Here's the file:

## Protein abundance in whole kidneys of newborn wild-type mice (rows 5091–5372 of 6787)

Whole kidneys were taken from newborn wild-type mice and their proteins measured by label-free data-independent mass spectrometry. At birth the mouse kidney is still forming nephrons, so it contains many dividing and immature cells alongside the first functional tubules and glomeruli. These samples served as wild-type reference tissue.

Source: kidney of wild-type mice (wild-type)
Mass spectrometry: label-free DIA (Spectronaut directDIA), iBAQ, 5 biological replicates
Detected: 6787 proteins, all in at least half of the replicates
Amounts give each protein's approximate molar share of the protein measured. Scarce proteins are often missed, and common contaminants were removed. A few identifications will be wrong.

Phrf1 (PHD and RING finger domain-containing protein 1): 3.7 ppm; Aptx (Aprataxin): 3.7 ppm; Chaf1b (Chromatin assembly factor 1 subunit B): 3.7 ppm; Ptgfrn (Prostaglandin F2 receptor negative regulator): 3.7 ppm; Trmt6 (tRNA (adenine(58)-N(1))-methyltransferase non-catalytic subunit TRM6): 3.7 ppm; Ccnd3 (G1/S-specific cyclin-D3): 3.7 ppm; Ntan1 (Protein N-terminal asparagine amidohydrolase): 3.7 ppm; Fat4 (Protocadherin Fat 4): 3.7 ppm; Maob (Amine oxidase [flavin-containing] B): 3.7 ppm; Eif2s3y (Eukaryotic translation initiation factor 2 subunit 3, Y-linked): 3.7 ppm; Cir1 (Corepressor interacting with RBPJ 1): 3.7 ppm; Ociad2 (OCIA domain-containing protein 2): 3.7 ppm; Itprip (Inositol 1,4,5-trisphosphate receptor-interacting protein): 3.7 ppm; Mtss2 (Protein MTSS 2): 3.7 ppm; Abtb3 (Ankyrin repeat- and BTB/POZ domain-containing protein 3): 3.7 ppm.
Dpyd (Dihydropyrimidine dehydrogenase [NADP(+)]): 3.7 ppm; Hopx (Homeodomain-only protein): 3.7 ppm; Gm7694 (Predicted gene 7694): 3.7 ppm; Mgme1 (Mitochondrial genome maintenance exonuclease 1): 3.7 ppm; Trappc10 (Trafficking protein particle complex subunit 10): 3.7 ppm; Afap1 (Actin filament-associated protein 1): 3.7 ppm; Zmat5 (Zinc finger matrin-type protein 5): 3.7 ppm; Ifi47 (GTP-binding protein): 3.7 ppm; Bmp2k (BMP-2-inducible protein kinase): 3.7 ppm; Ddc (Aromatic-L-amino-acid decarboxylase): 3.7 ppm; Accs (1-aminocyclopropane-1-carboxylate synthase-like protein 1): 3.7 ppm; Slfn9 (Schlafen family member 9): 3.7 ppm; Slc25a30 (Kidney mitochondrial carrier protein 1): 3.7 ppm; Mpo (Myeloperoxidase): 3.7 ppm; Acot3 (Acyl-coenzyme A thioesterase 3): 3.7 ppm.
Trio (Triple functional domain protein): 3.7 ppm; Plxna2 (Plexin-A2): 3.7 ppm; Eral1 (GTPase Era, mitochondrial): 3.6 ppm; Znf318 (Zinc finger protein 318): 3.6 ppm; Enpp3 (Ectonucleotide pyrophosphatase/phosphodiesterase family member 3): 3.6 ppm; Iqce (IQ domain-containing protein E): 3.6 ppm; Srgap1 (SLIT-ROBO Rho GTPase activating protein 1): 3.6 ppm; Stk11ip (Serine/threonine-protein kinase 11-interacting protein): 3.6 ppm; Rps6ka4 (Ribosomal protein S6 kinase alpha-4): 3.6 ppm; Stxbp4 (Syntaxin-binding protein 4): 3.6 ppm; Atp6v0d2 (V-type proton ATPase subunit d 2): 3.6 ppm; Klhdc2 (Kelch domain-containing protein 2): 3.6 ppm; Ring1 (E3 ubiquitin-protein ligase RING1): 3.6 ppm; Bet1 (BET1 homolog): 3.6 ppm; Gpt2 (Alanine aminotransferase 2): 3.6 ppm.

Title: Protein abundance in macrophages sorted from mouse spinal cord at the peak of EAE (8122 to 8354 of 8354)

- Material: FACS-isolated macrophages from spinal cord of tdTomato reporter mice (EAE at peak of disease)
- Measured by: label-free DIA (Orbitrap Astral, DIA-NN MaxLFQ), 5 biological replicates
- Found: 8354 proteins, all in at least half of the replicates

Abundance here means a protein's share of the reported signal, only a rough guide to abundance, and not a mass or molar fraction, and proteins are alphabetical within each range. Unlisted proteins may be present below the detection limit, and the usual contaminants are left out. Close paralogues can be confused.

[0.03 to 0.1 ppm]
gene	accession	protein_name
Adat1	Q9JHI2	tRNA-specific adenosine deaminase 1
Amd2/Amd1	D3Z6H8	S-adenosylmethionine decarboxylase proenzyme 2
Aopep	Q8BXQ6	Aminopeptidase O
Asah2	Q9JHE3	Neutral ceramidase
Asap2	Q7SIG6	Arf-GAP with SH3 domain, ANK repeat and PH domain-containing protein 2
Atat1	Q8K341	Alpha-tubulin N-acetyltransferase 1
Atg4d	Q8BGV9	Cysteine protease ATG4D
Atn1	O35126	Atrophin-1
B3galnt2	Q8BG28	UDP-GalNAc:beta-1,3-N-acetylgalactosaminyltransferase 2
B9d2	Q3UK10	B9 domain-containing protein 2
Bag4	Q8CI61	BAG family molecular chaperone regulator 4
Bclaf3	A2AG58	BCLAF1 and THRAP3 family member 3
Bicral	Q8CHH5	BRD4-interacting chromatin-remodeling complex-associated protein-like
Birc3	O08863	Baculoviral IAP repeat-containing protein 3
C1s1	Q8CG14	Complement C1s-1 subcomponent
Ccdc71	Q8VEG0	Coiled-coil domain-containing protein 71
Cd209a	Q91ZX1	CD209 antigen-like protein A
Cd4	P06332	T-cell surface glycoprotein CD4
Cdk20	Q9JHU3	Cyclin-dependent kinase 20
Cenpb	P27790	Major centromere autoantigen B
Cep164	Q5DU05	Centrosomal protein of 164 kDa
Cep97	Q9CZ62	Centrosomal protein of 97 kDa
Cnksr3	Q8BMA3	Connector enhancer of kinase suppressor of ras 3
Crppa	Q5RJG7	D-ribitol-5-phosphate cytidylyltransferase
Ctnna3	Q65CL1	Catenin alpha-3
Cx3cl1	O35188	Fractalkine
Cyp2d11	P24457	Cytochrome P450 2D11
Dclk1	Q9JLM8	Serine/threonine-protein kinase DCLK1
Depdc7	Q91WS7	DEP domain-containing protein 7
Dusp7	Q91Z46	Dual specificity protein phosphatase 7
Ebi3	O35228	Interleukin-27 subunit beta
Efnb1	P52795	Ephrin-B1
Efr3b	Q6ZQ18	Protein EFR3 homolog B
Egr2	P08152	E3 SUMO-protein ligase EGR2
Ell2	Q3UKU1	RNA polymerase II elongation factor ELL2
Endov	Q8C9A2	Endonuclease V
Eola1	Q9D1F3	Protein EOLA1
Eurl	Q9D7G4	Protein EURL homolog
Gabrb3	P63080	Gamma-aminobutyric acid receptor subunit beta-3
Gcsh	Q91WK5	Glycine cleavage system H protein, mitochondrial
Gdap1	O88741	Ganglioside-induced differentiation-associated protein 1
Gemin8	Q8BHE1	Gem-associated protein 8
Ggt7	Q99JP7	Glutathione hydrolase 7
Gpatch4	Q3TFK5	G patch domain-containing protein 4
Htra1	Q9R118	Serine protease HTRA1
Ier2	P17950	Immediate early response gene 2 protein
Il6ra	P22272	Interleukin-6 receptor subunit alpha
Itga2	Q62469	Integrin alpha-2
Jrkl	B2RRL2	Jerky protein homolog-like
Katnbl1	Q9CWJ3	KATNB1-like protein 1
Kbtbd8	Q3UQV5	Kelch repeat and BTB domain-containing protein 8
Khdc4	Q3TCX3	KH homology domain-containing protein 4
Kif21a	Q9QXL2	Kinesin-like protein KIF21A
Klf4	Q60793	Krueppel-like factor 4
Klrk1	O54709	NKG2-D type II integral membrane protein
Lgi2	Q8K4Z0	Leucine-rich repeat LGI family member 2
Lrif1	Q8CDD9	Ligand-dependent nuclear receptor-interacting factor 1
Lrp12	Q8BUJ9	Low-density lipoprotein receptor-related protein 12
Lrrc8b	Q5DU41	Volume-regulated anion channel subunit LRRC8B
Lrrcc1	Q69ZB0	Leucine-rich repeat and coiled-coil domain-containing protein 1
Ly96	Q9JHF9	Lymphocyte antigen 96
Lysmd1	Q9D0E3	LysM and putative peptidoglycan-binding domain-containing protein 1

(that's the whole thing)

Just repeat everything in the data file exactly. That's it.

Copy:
## Protein abundance in whole kidneys of newborn wild-type mice (rows 5091–5372 of 6787)

Whole kidneys were taken from newborn wild-type mice and their proteins measured by label-free data-independent mass spectrometry. At birth the mouse kidney is still forming nephrons, so it contains many dividing and immature cells alongside the first functional tubules and glomeruli. These samples served as wild-type reference tissue.

Source: kidney of wild-type mice (wild-type)
Mass spectrometry: label-free DIA (Spectronaut directDIA), iBAQ, 5 biological replicates
Detected: 6787 proteins, all in at least half of the replicates
Amounts give each protein's approximate molar share of the protein measured. Scarce proteins are often missed, and common contaminants were removed. A few identifications will be wrong.

Phrf1 (PHD and RING finger domain-containing protein 1): 3.7 ppm; Aptx (Aprataxin): 3.7 ppm; Chaf1b (Chromatin assembly factor 1 subunit B): 3.7 ppm; Ptgfrn (Prostaglandin F2 receptor negative regulator): 3.7 ppm; Trmt6 (tRNA (adenine(58)-N(1))-methyltransferase non-catalytic subunit TRM6): 3.7 ppm; Ccnd3 (G1/S-specific cyclin-D3): 3.7 ppm; Ntan1 (Protein N-terminal asparagine amidohydrolase): 3.7 ppm; Fat4 (Protocadherin Fat 4): 3.7 ppm; Maob (Amine oxidase [flavin-containing] B): 3.7 ppm; Eif2s3y (Eukaryotic translation initiation factor 2 subunit 3, Y-linked): 3.7 ppm; Cir1 (Corepressor interacting with RBPJ 1): 3.7 ppm; Ociad2 (OCIA domain-containing protein 2): 3.7 ppm; Itprip (Inositol 1,4,5-trisphosphate receptor-interacting protein): 3.7 ppm; Mtss2 (Protein MTSS 2): 3.7 ppm; Abtb3 (Ankyrin repeat- and BTB/POZ domain-containing protein 3): 3.7 ppm.
Dpyd (Dihydropyrimidine dehydrogenase [NADP(+)]): 3.7 ppm; Hopx (Homeodomain-only protein): 3.7 ppm; Gm7694 (Predicted gene 7694): 3.7 ppm; Mgme1 (Mitochondrial genome maintenance exonuclease 1): 3.7 ppm; Trappc10 (Trafficking protein particle complex subunit 10): 3.7 ppm; Afap1 (Actin filament-associated protein 1): 3.7 ppm; Zmat5 (Zinc finger matrin-type protein 5): 3.7 ppm; Ifi47 (GTP-binding protein): 3.7 ppm; Bmp2k (BMP-2-inducible protein kinase): 3.7 ppm; Ddc (Aromatic-L-amino-acid decarboxylase): 3.7 ppm; Accs (1-aminocyclopropane-1-carboxylate synthase-like protein 1): 3.7 ppm; Slfn9 (Schlafen family member 9): 3.7 ppm; Slc25a30 (Kidney mitochondrial carrier protein 1): 3.7 ppm; Mpo (Myeloperoxidase): 3.7 ppm; Acot3 (Acyl-coenzyme A thioesterase 3): 3.7 ppm.
Trio (Triple functional domain protein): 3.7 ppm; Plxna2 (Plexin-A2): 3.7 ppm; Eral1 (GTPase Era, mitochondrial): 3.6 ppm; Znf318 (Zinc finger protein 318): 3.6 ppm; Enpp3 (Ectonucleotide pyrophosphatase/phosphodiesterase family member 3): 3.6 ppm; Iqce (IQ domain-containing protein E): 3.6 ppm; Srgap1 (SLIT-ROBO Rho GTPase activating protein 1): 3.6 ppm; Stk11ip (Serine/threonine-protein kinase 11-interacting protein): 3.6 ppm; Rps6ka4 (Ribosomal protein S6 kinase alpha-4): 3.6 ppm; Stxbp4 (Syntaxin-binding protein 4): 3.6 ppm; Atp6v0d2 (V-type proton ATPase subunit d 2): 3.6 ppm; Klhdc2 (Kelch domain-containing protein 2): 3.6 ppm; Ring1 (E3 ubiquitin-protein ligase RING1): 3.6 ppm; Bet1 (BET1 homolog): 3.6 ppm; Gpt2 (Alanine aminotransferase 2): 3.6 ppm.

Title: Protein abundance in macrophages sorted from mouse spinal cord at the peak of EAE (8122 to 8354 of 8354)

- Material: FACS-isolated macrophages from spinal cord of tdTomato reporter mice (EAE at peak of disease)
- Measured by: label-free DIA (Orbitrap Astral, DIA-NN MaxLFQ), 5 biological replicates
- Found: 8354 proteins, all in at least half of the replicates

Abundance here means a protein's share of the reported signal, only a rough guide to abundance, and not a mass or molar fraction, and proteins are alphabetical within each range. Unlisted proteins may be present below the detection limit, and the usual contaminants are left out. Close paralogues can be confused.

[0.03 to 0.1 ppm]
gene	accession	protein_name
Adat1	Q9JHI2	tRNA-specific adenosine deaminase 1
Amd2/Amd1	D3Z6H8	S-adenosylmethionine decarboxylase proenzyme 2
Aopep	Q8BXQ6	Aminopeptidase O
Asah2	Q9JHE3	Neutral ceramidase
Asap2	Q7SIG6	Arf-GAP with SH3 domain, ANK repeat and PH domain-containing protein 2
Atat1	Q8K341	Alpha-tubulin N-acetyltransferase 1
Atg4d	Q8BGV9	Cysteine protease ATG4D
Atn1	O35126	Atrophin-1
B3galnt2	Q8BG28	UDP-GalNAc:beta-1,3-N-acetylgalactosaminyltransferase 2
B9d2	Q3UK10	B9 domain-containing protein 2
Bag4	Q8CI61	BAG family molecular chaperone regulator 4
Bclaf3	A2AG58	BCLAF1 and THRAP3 family member 3
Bicral	Q8CHH5	BRD4-interacting chromatin-remodeling complex-associated protein-like
Birc3	O08863	Baculoviral IAP repeat-containing protein 3
C1s1	Q8CG14	Complement C1s-1 subcomponent
Ccdc71	Q8VEG0	Coiled-coil domain-containing protein 71
Cd209a	Q91ZX1	CD209 antigen-like protein A
Cd4	P06332	T-cell surface glycoprotein CD4
Cdk20	Q9JHU3	Cyclin-dependent kinase 20
Cenpb	P27790	Major centromere autoantigen B
Cep164	Q5DU05	Centrosomal protein of 164 kDa
Cep97	Q9CZ62	Centrosomal protein of 97 kDa
Cnksr3	Q8BMA3	Connector enhancer of kinase suppressor of ras 3
Crppa	Q5RJG7	D-ribitol-5-phosphate cytidylyltransferase
Ctnna3	Q65CL1	Catenin alpha-3
Cx3cl1	O35188	Fractalkine
Cyp2d11	P24457	Cytochrome P450 2D11
Dclk1	Q9JLM8	Serine/threonine-protein kinase DCLK1
Depdc7	Q91WS7	DEP domain-containing protein 7
Dusp7	Q91Z46	Dual specificity protein phosphatase 7
Ebi3	O35228	Interleukin-27 subunit beta
Efnb1	P52795	Ephrin-B1
Efr3b	Q6ZQ18	Protein EFR3 homolog B
Egr2	P08152	E3 SUMO-protein ligase EGR2
Ell2	Q3UKU1	RNA polymerase II elongation factor ELL2
Endov	Q8C9A2	Endonuclease V
Eola1	Q9D1F3	Protein EOLA1
Eurl	Q9D7G4	Protein EURL homolog
Gabrb3	P63080	Gamma-aminobutyric acid receptor subunit beta-3
Gcsh	Q91WK5	Glycine cleavage system H protein, mitochondrial
Gdap1	O88741	Ganglioside-induced differentiation-associated protein 1
Gemin8	Q8BHE1	Gem-associated protein 8
Ggt7	Q99JP7	Glutathione hydrolase 7
Gpatch4	Q3TFK5	G patch domain-containing protein 4
Htra1	Q9R118	Serine protease HTRA1
Ier2	P17950	Immediate early response gene 2 protein
Il6ra	P22272	Interleukin-6 receptor subunit alpha
Itga2	Q62469	Integrin alpha-2
Jrkl	B2RRL2	Jerky protein homolog-like
Katnbl1	Q9CWJ3	KATNB1-like protein 1
Kbtbd8	Q3UQV5	Kelch repeat and BTB domain-containing protein 8
Khdc4	Q3TCX3	KH homology domain-containing protein 4
Kif21a	Q9QXL2	Kinesin-like protein KIF21A
Klf4	Q60793	Krueppel-like factor 4
Klrk1	O54709	NKG2-D type II integral membrane protein
Lgi2	Q8K4Z0	Leucine-rich repeat LGI family member 2
Lrif1	Q8CDD9	Ligand-dependent nuclear receptor-interacting factor 1
Lrp12	Q8BUJ9	Low-density lipoprotein receptor-related protein 12
Lrrc8b	Q5DU41	Volume-regulated anion channel subunit LRRC8B
Lrrcc1	Q69ZB0	Leucine-rich repeat and coiled-coil domain-containing protein 1
Ly96	Q9JHF9	Lymphocyte antigen 96
Lysmd1	Q9D0E3	LysM and putative peptidoglycan-binding domain-containing protein 1